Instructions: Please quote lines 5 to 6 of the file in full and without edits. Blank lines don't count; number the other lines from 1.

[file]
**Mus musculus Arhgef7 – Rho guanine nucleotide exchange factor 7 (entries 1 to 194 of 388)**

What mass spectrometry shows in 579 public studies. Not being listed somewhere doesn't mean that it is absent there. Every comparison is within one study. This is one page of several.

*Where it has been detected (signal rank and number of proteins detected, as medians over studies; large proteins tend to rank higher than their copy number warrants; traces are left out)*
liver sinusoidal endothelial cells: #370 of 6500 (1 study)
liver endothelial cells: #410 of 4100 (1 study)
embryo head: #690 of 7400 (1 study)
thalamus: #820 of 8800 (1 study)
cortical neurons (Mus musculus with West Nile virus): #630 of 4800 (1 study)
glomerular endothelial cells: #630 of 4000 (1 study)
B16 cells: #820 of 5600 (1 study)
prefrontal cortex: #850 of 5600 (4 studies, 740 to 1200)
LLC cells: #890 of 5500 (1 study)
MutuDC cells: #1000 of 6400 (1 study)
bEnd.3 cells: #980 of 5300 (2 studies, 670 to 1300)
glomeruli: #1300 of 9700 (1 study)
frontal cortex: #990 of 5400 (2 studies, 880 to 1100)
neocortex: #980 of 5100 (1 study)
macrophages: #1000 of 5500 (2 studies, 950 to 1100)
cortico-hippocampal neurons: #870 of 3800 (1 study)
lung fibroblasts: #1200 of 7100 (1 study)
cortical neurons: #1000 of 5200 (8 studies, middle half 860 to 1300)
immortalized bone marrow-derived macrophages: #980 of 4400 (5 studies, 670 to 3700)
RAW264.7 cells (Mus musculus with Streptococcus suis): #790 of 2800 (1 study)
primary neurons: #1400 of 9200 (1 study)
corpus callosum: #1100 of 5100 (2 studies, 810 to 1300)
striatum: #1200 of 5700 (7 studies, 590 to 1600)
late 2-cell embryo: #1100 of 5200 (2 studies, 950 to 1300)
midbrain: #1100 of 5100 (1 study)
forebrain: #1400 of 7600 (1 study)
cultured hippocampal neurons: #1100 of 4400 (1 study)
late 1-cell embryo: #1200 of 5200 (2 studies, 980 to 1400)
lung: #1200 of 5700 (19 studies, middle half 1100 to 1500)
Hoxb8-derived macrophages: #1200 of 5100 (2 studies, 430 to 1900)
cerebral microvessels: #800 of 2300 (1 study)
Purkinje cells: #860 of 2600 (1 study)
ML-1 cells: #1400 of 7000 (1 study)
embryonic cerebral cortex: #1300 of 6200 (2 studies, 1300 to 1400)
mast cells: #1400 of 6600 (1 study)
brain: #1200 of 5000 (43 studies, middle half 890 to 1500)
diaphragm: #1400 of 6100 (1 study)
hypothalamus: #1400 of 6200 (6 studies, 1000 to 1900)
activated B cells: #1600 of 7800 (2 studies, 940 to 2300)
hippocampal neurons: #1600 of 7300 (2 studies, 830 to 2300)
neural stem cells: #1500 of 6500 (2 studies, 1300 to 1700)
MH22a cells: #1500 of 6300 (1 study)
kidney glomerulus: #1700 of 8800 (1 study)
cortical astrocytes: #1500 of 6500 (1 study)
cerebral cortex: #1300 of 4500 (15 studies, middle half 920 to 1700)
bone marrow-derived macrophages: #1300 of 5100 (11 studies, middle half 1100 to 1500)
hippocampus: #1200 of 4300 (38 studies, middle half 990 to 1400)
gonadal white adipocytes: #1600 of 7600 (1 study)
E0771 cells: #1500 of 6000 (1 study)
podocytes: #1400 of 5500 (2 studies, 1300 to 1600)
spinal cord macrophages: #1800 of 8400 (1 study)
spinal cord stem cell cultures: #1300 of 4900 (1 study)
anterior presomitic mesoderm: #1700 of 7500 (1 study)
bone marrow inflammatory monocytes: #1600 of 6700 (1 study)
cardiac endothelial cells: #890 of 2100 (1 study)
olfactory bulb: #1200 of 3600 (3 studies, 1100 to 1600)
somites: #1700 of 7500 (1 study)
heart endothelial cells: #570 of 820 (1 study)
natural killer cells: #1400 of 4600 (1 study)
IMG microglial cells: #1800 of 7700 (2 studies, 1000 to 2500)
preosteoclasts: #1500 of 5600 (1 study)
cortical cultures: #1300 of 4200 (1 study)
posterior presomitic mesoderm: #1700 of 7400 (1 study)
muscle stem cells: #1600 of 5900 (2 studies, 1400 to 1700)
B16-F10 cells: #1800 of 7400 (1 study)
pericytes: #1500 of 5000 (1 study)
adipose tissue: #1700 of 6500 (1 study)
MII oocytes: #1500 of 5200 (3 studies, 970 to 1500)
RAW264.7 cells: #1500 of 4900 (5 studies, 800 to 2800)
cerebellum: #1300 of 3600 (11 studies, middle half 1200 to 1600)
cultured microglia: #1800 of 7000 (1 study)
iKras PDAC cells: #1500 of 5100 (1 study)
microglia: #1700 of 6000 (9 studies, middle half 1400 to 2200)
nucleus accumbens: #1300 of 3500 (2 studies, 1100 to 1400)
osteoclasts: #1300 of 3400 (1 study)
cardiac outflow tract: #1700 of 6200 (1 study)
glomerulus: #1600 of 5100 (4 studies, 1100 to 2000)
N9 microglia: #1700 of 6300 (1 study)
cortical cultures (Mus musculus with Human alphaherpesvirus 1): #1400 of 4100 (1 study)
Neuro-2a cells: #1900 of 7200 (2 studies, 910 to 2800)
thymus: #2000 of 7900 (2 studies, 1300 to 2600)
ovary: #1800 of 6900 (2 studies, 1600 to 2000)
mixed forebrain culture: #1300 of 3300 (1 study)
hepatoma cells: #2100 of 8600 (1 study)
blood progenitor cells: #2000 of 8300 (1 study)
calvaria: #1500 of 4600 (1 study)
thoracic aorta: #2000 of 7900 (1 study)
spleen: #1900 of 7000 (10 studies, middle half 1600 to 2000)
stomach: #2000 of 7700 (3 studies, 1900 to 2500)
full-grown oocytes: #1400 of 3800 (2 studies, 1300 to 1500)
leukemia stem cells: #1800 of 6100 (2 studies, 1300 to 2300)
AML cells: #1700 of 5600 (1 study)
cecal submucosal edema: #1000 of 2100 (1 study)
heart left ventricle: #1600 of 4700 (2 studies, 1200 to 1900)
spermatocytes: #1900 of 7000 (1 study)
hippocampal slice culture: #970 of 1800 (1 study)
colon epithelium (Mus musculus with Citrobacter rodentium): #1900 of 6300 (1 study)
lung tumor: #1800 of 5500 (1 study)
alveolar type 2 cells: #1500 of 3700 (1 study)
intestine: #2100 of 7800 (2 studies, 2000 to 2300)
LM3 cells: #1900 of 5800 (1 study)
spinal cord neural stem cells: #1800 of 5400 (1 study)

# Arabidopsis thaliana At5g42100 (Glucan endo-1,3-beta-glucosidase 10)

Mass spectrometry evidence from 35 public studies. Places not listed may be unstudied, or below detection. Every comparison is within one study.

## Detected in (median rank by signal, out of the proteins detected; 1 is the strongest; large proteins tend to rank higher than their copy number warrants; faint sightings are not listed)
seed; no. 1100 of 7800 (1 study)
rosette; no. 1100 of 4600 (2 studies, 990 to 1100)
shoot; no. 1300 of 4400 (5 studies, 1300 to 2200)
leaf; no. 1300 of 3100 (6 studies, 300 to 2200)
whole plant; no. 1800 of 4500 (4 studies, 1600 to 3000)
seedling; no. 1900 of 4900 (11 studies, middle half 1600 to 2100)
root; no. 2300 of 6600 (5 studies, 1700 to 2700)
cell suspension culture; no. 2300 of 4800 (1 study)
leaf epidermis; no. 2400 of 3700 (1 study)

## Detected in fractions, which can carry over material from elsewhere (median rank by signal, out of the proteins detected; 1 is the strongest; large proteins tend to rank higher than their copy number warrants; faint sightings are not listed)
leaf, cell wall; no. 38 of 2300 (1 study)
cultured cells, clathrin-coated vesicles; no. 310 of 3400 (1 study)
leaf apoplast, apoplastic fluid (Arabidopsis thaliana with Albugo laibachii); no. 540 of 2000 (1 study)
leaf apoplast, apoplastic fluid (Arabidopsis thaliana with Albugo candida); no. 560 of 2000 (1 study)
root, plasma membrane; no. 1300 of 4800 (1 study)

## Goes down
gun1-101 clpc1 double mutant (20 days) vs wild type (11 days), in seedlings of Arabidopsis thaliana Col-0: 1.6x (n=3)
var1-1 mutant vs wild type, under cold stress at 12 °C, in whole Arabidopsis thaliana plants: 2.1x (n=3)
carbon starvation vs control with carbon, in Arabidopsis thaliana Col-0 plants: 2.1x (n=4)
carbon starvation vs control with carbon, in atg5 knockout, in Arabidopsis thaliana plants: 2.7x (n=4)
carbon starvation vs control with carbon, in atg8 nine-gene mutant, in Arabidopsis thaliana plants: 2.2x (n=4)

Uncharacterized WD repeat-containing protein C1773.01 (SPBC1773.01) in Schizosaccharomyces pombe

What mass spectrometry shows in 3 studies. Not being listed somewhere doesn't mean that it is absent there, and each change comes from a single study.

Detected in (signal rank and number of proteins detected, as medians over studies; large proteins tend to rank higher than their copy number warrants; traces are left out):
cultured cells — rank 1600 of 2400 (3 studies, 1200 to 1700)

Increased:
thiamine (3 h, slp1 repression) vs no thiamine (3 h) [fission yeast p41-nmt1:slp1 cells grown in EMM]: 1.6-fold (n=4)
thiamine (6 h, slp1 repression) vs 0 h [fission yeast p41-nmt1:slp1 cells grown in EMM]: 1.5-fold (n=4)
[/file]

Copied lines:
liver endothelial cells: #410 of 4100 (1 study)
embryo head: #690 of 7400 (1 study)